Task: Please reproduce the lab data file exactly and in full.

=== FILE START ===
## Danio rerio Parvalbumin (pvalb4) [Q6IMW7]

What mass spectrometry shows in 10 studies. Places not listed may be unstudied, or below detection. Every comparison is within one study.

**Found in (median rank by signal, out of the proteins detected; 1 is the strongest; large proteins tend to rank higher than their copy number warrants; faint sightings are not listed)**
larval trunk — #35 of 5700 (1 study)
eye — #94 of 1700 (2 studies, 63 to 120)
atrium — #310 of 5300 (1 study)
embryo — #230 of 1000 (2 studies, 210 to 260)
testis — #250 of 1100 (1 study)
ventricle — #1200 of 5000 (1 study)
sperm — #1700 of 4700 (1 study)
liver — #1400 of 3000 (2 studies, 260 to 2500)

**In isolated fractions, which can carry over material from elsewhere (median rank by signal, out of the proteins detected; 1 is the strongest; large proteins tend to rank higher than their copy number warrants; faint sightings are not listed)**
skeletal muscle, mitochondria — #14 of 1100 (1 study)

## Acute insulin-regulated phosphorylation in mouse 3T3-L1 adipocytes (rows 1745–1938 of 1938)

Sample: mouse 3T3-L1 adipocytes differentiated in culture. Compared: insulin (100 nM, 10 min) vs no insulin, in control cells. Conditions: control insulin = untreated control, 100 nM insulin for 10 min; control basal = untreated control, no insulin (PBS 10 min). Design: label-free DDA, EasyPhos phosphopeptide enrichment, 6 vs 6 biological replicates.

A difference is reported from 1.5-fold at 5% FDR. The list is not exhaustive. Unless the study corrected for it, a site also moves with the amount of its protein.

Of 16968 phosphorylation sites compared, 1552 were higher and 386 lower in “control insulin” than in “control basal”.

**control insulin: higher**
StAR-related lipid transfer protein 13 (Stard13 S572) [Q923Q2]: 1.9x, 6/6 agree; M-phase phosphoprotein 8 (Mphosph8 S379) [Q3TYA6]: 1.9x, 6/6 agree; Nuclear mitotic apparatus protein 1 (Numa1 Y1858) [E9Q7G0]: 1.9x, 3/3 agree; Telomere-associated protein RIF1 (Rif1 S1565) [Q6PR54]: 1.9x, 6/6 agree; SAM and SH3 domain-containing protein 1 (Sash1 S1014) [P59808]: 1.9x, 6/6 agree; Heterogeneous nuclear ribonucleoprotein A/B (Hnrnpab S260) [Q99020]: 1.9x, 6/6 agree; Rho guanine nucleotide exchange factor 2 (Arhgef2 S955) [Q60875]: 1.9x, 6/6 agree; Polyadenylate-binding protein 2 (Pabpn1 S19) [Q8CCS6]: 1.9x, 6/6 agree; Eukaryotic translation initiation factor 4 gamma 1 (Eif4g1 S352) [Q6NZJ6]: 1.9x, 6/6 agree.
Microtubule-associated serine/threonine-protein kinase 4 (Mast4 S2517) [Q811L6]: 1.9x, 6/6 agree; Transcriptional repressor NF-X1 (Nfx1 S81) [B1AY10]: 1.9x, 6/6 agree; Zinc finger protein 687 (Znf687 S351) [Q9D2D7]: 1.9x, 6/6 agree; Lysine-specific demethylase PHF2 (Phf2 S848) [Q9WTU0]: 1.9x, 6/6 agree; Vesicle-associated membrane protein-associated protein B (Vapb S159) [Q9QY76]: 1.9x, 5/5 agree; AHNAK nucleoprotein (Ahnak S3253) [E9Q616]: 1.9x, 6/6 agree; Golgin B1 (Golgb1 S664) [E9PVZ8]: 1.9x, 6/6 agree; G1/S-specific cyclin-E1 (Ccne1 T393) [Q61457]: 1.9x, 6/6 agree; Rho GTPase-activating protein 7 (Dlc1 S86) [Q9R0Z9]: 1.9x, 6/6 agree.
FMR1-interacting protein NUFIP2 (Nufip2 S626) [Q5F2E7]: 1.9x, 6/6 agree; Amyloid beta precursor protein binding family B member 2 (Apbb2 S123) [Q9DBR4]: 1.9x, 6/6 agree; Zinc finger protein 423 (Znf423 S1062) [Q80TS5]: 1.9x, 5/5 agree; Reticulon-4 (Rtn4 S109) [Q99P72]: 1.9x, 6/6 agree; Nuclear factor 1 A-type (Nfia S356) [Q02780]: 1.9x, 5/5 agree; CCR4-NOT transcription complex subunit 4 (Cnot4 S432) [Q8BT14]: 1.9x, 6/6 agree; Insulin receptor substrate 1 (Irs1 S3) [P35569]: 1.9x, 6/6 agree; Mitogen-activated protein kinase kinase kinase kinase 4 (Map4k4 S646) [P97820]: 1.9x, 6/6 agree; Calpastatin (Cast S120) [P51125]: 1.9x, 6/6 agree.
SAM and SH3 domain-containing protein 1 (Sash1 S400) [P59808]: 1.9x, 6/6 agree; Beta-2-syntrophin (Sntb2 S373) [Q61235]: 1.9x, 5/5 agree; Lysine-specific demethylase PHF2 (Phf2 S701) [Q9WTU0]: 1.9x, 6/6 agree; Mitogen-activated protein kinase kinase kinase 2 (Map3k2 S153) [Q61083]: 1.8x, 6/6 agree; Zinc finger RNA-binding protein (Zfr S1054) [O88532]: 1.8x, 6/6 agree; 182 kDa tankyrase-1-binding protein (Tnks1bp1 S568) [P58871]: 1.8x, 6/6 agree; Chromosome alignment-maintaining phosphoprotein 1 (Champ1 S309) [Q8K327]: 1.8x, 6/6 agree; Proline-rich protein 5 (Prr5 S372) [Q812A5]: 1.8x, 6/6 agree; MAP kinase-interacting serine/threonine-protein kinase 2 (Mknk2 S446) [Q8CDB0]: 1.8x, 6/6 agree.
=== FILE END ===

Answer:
## Danio rerio Parvalbumin (pvalb4) [Q6IMW7]

What mass spectrometry shows in 10 studies. Places not listed may be unstudied, or below detection. Every comparison is within one study.

**Found in (median rank by signal, out of the proteins detected; 1 is the strongest; large proteins tend to rank higher than their copy number warrants; faint sightings are not listed)**
larval trunk — #35 of 5700 (1 study)
eye — #94 of 1700 (2 studies, 63 to 120)
atrium — #310 of 5300 (1 study)
embryo — #230 of 1000 (2 studies, 210 to 260)
testis — #250 of 1100 (1 study)
ventricle — #1200 of 5000 (1 study)
sperm — #1700 of 4700 (1 study)
liver — #1400 of 3000 (2 studies, 260 to 2500)

**In isolated fractions, which can carry over material from elsewhere (median rank by signal, out of the proteins detected; 1 is the strongest; large proteins tend to rank higher than their copy number warrants; faint sightings are not listed)**
skeletal muscle, mitochondria — #14 of 1100 (1 study)

## Acute insulin-regulated phosphorylation in mouse 3T3-L1 adipocytes (rows 1745–1938 of 1938)

Sample: mouse 3T3-L1 adipocytes differentiated in culture. Compared: insulin (100 nM, 10 min) vs no insulin, in control cells. Conditions: control insulin = untreated control, 100 nM insulin for 10 min; control basal = untreated control, no insulin (PBS 10 min). Design: label-free DDA, EasyPhos phosphopeptide enrichment, 6 vs 6 biological replicates.

A difference is reported from 1.5-fold at 5% FDR. The list is not exhaustive. Unless the study corrected for it, a site also moves with the amount of its protein.

Of 16968 phosphorylation sites compared, 1552 were higher and 386 lower in “control insulin” than in “control basal”.

**control insulin: higher**
StAR-related lipid transfer protein 13 (Stard13 S572) [Q923Q2]: 1.9x, 6/6 agree; M-phase phosphoprotein 8 (Mphosph8 S379) [Q3TYA6]: 1.9x, 6/6 agree; Nuclear mitotic apparatus protein 1 (Numa1 Y1858) [E9Q7G0]: 1.9x, 3/3 agree; Telomere-associated protein RIF1 (Rif1 S1565) [Q6PR54]: 1.9x, 6/6 agree; SAM and SH3 domain-containing protein 1 (Sash1 S1014) [P59808]: 1.9x, 6/6 agree; Heterogeneous nuclear ribonucleoprotein A/B (Hnrnpab S260) [Q99020]: 1.9x, 6/6 agree; Rho guanine nucleotide exchange factor 2 (Arhgef2 S955) [Q60875]: 1.9x, 6/6 agree; Polyadenylate-binding protein 2 (Pabpn1 S19) [Q8CCS6]: 1.9x, 6/6 agree; Eukaryotic translation initiation factor 4 gamma 1 (Eif4g1 S352) [Q6NZJ6]: 1.9x, 6/6 agree.
Microtubule-associated serine/threonine-protein kinase 4 (Mast4 S2517) [Q811L6]: 1.9x, 6/6 agree; Transcriptional repressor NF-X1 (Nfx1 S81) [B1AY10]: 1.9x, 6/6 agree; Zinc finger protein 687 (Znf687 S351) [Q9D2D7]: 1.9x, 6/6 agree; Lysine-specific demethylase PHF2 (Phf2 S848) [Q9WTU0]: 1.9x, 6/6 agree; Vesicle-associated membrane protein-associated protein B (Vapb S159) [Q9QY76]: 1.9x, 5/5 agree; AHNAK nucleoprotein (Ahnak S3253) [E9Q616]: 1.9x, 6/6 agree; Golgin B1 (Golgb1 S664) [E9PVZ8]: 1.9x, 6/6 agree; G1/S-specific cyclin-E1 (Ccne1 T393) [Q61457]: 1.9x, 6/6 agree; Rho GTPase-activating protein 7 (Dlc1 S86) [Q9R0Z9]: 1.9x, 6/6 agree.
FMR1-interacting protein NUFIP2 (Nufip2 S626) [Q5F2E7]: 1.9x, 6/6 agree; Amyloid beta precursor protein binding family B member 2 (Apbb2 S123) [Q9DBR4]: 1.9x, 6/6 agree; Zinc finger protein 423 (Znf423 S1062) [Q80TS5]: 1.9x, 5/5 agree; Reticulon-4 (Rtn4 S109) [Q99P72]: 1.9x, 6/6 agree; Nuclear factor 1 A-type (Nfia S356) [Q02780]: 1.9x, 5/5 agree; CCR4-NOT transcription complex subunit 4 (Cnot4 S432) [Q8BT14]: 1.9x, 6/6 agree; Insulin receptor substrate 1 (Irs1 S3) [P35569]: 1.9x, 6/6 agree; Mitogen-activated protein kinase kinase kinase kinase 4 (Map4k4 S646) [P97820]: 1.9x, 6/6 agree; Calpastatin (Cast S120) [P51125]: 1.9x, 6/6 agree.
SAM and SH3 domain-containing protein 1 (Sash1 S400) [P59808]: 1.9x, 6/6 agree; Beta-2-syntrophin (Sntb2 S373) [Q61235]: 1.9x, 5/5 agree; Lysine-specific demethylase PHF2 (Phf2 S701) [Q9WTU0]: 1.9x, 6/6 agree; Mitogen-activated protein kinase kinase kinase 2 (Map3k2 S153) [Q61083]: 1.8x, 6/6 agree; Zinc finger RNA-binding protein (Zfr S1054) [O88532]: 1.8x, 6/6 agree; 182 kDa tankyrase-1-binding protein (Tnks1bp1 S568) [P58871]: 1.8x, 6/6 agree; Chromosome alignment-maintaining phosphoprotein 1 (Champ1 S309) [Q8K327]: 1.8x, 6/6 agree; Proline-rich protein 5 (Prr5 S372) [Q812A5]: 1.8x, 6/6 agree; MAP kinase-interacting serine/threonine-protein kinase 2 (Mknk2 S446) [Q8CDB0]: 1.8x, 6/6 agree.